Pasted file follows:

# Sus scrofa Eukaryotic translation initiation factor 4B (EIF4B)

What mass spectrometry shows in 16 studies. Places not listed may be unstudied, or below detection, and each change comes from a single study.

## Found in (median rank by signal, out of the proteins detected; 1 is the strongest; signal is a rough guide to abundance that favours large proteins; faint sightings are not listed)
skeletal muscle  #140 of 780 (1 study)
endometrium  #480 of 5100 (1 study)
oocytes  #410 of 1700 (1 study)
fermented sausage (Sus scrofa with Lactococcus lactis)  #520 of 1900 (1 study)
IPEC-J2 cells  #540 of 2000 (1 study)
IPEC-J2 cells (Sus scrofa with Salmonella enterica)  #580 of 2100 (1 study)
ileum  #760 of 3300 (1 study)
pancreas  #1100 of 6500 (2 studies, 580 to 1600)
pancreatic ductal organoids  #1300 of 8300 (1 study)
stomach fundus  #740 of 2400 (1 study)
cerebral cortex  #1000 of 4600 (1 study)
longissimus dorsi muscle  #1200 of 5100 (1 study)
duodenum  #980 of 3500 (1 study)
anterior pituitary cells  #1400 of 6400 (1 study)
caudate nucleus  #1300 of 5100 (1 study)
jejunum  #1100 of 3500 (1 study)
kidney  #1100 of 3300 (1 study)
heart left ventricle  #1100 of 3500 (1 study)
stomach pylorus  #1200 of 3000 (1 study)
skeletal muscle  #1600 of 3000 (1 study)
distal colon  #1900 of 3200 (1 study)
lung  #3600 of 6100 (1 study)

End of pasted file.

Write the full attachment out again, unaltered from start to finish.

# Sus scrofa Eukaryotic translation initiation factor 4B (EIF4B)

What mass spectrometry shows in 16 studies. Places not listed may be unstudied, or below detection, and each change comes from a single study.

## Found in (median rank by signal, out of the proteins detected; 1 is the strongest; signal is a rough guide to abundance that favours large proteins; faint sightings are not listed)
skeletal muscle  #140 of 780 (1 study)
endometrium  #480 of 5100 (1 study)
oocytes  #410 of 1700 (1 study)
fermented sausage (Sus scrofa with Lactococcus lactis)  #520 of 1900 (1 study)
IPEC-J2 cells  #540 of 2000 (1 study)
IPEC-J2 cells (Sus scrofa with Salmonella enterica)  #580 of 2100 (1 study)
ileum  #760 of 3300 (1 study)
pancreas  #1100 of 6500 (2 studies, 580 to 1600)
pancreatic ductal organoids  #1300 of 8300 (1 study)
stomach fundus  #740 of 2400 (1 study)
cerebral cortex  #1000 of 4600 (1 study)
longissimus dorsi muscle  #1200 of 5100 (1 study)
duodenum  #980 of 3500 (1 study)
anterior pituitary cells  #1400 of 6400 (1 study)
caudate nucleus  #1300 of 5100 (1 study)
jejunum  #1100 of 3500 (1 study)
kidney  #1100 of 3300 (1 study)
heart left ventricle  #1100 of 3500 (1 study)
stomach pylorus  #1200 of 3000 (1 study)
skeletal muscle  #1600 of 3000 (1 study)
distal colon  #1900 of 3200 (1 study)
lung  #3600 of 6100 (1 study)